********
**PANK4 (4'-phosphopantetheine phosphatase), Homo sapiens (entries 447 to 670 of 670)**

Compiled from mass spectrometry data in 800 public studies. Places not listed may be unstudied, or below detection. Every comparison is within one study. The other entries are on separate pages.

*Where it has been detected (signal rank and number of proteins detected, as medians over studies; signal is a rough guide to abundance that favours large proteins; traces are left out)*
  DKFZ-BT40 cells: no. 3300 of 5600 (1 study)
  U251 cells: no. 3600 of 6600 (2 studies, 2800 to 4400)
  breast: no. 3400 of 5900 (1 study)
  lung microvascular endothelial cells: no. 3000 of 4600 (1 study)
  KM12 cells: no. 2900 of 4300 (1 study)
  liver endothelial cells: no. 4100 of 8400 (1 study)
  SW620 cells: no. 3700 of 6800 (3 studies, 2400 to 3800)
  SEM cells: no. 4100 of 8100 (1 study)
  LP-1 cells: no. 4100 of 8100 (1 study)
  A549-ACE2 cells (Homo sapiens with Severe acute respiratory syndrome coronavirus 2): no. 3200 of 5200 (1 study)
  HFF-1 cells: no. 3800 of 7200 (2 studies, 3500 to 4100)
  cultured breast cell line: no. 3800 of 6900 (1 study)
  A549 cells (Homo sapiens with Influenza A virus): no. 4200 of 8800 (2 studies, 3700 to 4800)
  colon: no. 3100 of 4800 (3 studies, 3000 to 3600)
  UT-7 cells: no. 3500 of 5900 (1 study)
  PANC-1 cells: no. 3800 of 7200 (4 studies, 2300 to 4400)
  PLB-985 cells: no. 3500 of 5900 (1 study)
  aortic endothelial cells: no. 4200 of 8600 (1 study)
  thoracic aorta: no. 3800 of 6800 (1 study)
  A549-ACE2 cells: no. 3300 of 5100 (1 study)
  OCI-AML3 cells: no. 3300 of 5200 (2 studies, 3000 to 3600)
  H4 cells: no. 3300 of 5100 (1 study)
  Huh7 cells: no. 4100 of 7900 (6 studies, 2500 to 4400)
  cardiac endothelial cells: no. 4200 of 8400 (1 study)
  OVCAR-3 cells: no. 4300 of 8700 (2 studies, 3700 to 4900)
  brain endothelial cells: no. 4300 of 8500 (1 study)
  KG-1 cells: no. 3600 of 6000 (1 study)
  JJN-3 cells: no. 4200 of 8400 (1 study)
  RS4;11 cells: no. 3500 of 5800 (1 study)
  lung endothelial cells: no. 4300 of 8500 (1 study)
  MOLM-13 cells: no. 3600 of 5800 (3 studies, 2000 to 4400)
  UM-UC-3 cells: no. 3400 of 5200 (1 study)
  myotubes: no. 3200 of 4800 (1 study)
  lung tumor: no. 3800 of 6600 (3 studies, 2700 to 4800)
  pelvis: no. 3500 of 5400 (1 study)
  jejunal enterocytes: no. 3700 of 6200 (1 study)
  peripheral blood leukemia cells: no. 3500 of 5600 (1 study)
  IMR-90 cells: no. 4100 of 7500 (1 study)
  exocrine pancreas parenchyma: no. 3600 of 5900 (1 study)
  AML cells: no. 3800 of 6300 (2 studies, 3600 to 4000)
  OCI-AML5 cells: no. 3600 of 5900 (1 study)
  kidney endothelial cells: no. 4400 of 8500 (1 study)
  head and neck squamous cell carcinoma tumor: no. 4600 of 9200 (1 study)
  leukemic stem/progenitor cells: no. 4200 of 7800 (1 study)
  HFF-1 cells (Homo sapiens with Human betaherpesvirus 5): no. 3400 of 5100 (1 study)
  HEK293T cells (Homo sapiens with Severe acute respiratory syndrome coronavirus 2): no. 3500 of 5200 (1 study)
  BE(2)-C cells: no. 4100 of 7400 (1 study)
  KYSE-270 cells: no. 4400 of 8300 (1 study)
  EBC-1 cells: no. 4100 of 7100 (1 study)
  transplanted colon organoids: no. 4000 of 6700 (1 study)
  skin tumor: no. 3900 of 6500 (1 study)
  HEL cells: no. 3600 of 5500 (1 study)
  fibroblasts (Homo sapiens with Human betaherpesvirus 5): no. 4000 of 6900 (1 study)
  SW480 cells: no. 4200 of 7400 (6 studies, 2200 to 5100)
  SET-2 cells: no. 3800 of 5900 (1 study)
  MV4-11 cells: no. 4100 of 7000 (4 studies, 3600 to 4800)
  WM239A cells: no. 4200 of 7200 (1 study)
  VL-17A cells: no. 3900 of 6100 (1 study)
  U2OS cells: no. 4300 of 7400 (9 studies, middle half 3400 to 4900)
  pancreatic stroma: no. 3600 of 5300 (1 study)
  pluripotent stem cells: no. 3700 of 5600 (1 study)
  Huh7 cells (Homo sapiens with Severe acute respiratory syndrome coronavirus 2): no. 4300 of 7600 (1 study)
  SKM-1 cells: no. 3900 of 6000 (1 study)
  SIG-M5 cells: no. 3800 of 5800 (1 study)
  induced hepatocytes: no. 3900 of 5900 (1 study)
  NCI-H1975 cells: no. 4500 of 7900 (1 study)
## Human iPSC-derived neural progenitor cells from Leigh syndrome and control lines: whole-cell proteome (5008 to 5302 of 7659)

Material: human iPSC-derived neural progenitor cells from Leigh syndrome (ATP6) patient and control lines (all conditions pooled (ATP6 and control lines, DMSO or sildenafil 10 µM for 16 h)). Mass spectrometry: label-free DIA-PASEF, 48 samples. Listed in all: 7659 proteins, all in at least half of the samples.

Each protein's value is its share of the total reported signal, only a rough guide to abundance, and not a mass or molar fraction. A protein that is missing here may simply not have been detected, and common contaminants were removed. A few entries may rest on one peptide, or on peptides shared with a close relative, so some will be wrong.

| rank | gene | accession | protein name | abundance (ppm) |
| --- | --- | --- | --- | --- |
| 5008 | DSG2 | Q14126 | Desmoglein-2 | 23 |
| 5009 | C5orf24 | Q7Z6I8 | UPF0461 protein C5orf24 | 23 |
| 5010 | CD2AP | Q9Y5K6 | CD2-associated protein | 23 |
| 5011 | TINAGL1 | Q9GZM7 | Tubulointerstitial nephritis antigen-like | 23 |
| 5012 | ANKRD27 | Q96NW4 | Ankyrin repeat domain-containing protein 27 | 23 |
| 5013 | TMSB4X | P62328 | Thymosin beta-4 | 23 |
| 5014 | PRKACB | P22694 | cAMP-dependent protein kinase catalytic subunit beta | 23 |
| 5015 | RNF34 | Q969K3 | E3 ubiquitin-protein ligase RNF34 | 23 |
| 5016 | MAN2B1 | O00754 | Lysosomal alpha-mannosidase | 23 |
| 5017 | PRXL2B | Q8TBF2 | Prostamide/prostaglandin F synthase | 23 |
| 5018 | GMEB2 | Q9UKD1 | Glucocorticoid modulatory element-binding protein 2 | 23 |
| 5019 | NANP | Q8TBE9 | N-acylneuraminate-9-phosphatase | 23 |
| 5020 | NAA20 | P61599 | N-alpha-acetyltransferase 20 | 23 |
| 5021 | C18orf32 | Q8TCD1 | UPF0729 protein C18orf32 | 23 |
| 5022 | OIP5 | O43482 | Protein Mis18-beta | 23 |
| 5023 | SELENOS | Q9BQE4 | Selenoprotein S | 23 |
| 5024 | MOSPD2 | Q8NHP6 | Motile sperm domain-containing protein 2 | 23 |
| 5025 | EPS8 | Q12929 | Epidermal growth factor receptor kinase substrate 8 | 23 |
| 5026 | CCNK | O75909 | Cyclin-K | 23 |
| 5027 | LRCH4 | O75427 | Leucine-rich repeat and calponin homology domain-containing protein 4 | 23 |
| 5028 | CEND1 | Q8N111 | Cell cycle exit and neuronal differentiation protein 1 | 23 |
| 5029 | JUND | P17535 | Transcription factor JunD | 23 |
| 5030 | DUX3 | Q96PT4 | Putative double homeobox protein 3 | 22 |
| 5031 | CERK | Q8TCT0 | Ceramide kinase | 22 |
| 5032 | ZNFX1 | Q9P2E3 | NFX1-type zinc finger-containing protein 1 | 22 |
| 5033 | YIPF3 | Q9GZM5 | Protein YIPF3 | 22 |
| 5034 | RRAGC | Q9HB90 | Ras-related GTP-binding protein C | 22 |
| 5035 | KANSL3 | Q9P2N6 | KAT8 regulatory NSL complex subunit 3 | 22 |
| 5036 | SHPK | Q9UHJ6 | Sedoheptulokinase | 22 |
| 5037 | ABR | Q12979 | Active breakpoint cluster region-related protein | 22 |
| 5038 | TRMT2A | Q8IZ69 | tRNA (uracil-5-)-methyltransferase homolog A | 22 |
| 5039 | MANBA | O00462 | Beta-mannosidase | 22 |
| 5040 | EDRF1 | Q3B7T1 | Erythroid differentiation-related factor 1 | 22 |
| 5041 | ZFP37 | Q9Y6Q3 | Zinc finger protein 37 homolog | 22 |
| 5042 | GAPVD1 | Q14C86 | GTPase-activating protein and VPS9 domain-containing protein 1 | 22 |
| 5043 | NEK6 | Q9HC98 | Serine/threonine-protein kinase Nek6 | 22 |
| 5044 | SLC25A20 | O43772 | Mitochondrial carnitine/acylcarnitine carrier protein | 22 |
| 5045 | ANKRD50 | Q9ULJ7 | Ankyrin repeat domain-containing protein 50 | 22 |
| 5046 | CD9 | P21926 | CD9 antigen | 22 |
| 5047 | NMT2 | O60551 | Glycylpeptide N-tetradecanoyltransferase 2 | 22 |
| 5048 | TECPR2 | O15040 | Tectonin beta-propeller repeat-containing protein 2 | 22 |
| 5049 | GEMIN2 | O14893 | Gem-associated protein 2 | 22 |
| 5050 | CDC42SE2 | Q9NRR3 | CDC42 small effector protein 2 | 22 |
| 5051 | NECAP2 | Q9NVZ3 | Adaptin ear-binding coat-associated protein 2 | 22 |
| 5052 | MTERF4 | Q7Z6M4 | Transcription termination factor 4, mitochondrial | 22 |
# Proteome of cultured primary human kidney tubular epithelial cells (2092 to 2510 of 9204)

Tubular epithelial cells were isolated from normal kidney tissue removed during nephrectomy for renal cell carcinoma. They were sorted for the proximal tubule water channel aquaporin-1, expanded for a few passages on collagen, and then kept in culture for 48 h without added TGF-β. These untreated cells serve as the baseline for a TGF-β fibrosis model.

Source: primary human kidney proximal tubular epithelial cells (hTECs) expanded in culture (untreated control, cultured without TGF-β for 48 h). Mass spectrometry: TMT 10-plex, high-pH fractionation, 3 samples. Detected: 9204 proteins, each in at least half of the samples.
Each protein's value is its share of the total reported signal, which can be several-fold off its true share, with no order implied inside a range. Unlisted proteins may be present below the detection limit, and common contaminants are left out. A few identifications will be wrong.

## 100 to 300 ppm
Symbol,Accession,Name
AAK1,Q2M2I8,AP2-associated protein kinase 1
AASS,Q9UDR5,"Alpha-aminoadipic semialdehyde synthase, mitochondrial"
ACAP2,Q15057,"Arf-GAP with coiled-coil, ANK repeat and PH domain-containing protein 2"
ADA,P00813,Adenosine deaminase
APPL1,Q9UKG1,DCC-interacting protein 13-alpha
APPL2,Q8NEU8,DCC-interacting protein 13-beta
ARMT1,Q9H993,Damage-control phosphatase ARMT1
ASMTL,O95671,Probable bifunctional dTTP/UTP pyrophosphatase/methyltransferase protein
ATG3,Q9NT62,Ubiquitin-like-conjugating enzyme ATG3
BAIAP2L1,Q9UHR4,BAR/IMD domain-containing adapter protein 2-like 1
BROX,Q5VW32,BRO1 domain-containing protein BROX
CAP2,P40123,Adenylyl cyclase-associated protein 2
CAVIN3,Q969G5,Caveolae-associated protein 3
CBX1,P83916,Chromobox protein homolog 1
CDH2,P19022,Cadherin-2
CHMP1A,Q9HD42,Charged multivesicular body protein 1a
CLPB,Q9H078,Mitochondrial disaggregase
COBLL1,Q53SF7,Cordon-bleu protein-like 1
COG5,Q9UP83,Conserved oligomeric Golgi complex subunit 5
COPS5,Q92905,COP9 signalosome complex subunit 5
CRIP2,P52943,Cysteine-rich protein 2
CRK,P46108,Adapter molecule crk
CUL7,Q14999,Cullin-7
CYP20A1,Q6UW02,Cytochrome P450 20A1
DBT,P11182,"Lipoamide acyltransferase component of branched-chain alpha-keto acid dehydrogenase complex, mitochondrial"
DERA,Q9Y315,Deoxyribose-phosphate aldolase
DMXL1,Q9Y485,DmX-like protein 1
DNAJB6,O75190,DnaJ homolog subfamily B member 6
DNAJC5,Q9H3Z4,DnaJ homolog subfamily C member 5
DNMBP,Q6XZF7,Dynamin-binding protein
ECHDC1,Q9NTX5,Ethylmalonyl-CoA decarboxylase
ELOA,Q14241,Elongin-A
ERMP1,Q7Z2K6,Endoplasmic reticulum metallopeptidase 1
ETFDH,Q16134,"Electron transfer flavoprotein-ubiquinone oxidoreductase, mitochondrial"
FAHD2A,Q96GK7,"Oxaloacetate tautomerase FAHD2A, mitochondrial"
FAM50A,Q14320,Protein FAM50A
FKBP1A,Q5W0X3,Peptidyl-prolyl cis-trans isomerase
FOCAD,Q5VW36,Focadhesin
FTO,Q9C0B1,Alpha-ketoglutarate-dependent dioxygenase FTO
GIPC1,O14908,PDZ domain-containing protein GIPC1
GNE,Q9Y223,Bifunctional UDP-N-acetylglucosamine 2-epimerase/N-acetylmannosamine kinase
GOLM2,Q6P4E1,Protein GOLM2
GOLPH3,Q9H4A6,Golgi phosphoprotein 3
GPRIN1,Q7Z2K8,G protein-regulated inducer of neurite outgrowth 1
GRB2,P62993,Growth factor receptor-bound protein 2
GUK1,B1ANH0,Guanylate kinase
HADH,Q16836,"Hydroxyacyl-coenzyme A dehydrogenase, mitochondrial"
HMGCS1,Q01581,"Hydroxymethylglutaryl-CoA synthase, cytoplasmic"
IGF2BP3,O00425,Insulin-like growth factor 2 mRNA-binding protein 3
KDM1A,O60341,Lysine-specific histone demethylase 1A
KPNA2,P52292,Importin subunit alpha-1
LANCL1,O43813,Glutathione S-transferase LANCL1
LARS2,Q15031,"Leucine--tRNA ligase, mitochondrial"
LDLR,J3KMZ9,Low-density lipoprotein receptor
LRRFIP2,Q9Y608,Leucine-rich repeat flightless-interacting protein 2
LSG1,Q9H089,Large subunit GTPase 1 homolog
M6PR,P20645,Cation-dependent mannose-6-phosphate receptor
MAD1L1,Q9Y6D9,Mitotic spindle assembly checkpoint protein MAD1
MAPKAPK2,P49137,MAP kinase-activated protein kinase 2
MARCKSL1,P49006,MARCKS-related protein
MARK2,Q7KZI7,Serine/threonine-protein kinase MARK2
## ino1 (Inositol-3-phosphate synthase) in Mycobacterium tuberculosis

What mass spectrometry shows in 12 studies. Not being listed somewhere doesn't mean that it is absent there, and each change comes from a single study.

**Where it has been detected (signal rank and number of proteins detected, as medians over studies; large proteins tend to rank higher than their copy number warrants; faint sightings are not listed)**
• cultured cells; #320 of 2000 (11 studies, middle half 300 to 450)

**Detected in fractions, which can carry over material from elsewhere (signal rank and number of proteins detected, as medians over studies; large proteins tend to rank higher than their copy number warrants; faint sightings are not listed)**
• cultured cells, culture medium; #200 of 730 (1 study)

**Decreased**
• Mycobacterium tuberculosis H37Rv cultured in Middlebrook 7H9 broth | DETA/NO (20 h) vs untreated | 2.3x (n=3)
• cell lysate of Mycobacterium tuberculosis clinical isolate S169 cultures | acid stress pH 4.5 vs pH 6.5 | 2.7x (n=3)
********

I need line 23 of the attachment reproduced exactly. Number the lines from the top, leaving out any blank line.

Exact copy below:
  A549-ACE2 cells: no. 3300 of 5100 (1 study)